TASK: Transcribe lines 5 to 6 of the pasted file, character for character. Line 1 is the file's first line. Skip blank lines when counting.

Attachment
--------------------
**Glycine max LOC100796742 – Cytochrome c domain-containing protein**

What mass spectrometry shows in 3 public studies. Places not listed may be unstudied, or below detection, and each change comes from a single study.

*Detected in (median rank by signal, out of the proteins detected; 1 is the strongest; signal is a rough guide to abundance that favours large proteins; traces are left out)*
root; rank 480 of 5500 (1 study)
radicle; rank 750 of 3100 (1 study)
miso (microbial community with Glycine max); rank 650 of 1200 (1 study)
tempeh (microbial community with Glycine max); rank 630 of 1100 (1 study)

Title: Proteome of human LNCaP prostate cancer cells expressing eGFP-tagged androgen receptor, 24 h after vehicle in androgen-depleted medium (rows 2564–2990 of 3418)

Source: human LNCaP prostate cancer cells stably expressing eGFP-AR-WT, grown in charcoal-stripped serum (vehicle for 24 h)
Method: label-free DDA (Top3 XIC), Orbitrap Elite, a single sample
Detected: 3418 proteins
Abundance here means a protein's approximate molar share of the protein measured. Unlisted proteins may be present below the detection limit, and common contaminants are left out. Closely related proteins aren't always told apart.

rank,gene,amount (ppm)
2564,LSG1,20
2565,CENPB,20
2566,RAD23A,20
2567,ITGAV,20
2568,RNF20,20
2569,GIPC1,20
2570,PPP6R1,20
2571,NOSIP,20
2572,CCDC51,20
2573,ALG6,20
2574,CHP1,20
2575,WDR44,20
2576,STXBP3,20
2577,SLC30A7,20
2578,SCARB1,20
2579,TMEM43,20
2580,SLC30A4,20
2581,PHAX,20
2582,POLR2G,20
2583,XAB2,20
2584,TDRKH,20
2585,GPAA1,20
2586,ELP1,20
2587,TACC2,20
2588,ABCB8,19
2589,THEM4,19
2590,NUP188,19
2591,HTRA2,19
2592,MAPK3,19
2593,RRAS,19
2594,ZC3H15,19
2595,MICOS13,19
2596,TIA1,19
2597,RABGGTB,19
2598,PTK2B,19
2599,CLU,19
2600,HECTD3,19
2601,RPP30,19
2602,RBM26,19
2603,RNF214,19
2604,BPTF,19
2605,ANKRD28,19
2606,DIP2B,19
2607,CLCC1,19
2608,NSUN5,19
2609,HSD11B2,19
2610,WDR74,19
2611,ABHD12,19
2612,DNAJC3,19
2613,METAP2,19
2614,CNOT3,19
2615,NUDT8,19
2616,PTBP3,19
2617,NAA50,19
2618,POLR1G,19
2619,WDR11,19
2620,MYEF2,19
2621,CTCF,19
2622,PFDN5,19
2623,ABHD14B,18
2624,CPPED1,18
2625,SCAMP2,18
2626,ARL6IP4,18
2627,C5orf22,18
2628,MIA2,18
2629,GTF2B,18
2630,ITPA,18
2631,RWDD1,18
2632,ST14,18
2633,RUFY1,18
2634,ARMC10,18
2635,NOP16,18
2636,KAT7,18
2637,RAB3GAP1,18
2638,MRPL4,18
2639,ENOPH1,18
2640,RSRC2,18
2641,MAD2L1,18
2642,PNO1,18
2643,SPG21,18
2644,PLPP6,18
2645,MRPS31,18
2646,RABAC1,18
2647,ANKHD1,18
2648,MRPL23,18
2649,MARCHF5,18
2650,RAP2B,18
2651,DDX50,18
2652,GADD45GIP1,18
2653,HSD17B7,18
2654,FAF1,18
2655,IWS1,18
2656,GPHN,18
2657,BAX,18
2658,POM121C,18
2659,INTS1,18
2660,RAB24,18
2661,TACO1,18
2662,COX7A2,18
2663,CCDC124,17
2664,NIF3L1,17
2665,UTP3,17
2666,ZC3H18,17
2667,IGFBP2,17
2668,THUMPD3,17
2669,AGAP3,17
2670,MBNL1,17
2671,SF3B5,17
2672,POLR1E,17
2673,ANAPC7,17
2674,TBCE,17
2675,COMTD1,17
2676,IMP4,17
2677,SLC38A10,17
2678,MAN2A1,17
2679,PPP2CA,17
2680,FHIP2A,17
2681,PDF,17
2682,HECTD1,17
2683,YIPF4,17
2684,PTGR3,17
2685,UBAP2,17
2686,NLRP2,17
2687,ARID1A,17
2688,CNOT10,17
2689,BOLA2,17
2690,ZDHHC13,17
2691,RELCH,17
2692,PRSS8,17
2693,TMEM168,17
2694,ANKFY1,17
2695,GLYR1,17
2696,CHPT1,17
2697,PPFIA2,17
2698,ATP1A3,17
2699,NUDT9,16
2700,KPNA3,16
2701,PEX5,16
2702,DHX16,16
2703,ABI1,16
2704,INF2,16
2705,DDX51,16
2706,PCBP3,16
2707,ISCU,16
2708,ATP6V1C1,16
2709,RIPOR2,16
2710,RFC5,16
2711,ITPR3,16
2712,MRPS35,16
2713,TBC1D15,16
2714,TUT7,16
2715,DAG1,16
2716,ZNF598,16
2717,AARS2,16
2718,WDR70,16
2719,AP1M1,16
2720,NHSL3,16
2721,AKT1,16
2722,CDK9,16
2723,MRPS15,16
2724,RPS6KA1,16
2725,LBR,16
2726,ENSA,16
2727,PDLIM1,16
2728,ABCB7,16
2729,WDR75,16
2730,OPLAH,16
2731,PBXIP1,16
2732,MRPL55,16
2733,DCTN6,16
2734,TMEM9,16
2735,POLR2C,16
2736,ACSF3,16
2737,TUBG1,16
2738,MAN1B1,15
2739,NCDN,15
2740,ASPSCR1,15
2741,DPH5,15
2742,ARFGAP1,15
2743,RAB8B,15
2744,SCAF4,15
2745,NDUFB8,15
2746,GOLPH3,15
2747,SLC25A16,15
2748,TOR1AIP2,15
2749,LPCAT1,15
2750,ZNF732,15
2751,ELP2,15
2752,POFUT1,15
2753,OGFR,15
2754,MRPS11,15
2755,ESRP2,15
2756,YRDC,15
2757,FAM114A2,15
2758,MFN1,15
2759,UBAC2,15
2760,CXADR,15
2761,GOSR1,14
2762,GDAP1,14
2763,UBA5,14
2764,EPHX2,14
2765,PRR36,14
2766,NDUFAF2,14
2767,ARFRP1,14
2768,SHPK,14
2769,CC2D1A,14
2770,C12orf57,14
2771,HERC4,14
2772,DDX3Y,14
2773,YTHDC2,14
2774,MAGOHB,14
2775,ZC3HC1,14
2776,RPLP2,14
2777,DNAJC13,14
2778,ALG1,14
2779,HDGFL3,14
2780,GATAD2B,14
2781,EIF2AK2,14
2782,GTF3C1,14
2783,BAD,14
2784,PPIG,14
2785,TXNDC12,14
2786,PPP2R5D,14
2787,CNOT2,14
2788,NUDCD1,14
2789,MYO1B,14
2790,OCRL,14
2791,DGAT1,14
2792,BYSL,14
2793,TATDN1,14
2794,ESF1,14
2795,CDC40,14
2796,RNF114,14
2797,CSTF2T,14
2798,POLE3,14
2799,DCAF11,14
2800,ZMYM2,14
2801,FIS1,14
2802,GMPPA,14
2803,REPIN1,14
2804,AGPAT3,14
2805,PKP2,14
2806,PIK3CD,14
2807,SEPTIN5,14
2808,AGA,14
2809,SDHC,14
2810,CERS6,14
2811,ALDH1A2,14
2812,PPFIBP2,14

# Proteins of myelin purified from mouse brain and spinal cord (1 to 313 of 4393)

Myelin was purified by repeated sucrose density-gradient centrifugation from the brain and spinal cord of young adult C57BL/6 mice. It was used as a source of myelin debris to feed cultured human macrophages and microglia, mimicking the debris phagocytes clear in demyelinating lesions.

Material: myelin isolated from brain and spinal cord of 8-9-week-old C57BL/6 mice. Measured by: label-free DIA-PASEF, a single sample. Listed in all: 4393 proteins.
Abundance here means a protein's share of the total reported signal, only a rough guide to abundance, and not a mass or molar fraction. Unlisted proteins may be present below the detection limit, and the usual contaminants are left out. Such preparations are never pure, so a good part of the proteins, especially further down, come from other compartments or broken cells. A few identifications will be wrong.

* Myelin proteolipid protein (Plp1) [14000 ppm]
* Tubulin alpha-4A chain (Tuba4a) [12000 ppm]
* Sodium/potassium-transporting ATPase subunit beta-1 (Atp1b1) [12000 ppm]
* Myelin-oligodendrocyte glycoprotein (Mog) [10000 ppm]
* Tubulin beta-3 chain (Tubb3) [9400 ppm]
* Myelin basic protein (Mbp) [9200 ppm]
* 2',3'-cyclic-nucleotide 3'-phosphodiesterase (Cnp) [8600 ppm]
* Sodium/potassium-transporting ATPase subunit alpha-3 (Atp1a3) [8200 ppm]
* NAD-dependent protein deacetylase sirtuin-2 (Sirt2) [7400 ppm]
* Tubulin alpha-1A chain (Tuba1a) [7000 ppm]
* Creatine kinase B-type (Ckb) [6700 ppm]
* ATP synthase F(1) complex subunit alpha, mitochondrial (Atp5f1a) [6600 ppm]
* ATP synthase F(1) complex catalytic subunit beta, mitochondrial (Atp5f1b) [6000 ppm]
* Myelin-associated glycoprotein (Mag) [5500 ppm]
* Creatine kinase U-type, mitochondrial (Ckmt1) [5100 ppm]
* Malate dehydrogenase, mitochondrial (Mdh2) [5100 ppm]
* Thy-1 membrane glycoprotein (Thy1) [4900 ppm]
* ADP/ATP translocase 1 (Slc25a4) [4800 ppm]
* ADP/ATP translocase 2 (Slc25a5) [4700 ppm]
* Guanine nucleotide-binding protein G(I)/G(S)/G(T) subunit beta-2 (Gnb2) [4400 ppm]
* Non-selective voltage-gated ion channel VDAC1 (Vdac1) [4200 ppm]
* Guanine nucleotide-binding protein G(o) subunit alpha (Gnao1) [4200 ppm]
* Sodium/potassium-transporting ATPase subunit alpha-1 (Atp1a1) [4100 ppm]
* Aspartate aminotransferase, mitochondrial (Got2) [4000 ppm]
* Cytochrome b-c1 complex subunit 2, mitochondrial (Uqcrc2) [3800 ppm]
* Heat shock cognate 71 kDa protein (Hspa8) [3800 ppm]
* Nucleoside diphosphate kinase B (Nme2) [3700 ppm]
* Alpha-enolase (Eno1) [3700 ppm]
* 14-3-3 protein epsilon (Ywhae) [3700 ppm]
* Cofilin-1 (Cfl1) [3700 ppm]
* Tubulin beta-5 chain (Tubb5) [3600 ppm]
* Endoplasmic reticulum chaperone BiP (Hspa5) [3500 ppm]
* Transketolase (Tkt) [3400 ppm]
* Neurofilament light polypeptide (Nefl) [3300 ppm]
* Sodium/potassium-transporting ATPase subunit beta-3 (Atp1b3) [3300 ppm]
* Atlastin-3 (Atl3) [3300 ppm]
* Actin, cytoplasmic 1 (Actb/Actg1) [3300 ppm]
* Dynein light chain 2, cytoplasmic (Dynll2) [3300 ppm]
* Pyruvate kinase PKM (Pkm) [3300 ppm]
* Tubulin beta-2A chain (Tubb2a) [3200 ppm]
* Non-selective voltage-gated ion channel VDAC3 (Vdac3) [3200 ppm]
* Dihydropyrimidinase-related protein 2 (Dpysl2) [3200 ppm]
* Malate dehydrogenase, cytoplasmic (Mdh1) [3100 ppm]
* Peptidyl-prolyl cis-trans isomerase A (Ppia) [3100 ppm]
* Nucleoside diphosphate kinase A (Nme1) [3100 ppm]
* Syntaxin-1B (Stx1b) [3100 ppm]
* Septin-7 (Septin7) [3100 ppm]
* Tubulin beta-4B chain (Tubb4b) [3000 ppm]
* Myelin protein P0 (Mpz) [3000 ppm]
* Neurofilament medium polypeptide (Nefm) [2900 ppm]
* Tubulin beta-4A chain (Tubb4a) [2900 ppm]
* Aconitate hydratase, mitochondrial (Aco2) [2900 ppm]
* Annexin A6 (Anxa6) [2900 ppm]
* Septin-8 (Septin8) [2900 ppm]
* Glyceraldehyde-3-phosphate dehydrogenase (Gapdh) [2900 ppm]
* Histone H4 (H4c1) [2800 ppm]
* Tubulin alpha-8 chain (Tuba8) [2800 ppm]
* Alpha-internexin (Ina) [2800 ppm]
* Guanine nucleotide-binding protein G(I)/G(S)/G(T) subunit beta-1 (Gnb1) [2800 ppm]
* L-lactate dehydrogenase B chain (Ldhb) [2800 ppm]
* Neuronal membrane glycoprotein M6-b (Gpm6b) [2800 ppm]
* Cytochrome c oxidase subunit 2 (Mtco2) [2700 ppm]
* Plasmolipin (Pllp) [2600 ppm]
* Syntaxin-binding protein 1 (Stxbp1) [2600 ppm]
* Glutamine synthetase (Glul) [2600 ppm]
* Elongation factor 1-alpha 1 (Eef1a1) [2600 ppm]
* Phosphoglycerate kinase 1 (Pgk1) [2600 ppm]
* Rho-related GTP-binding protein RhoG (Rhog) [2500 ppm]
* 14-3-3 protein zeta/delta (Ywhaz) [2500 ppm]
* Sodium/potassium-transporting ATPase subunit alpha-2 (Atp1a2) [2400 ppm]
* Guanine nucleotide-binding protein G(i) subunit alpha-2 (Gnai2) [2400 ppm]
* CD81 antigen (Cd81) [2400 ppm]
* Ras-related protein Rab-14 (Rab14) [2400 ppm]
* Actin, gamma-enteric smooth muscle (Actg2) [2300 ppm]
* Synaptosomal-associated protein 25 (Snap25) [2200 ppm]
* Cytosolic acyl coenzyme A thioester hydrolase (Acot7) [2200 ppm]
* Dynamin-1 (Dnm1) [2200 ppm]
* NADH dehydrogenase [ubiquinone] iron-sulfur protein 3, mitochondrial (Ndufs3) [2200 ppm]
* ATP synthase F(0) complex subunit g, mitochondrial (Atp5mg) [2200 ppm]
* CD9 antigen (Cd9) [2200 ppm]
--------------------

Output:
radicle; rank 750 of 3100 (1 study)
miso (microbial community with Glycine max); rank 650 of 1200 (1 study)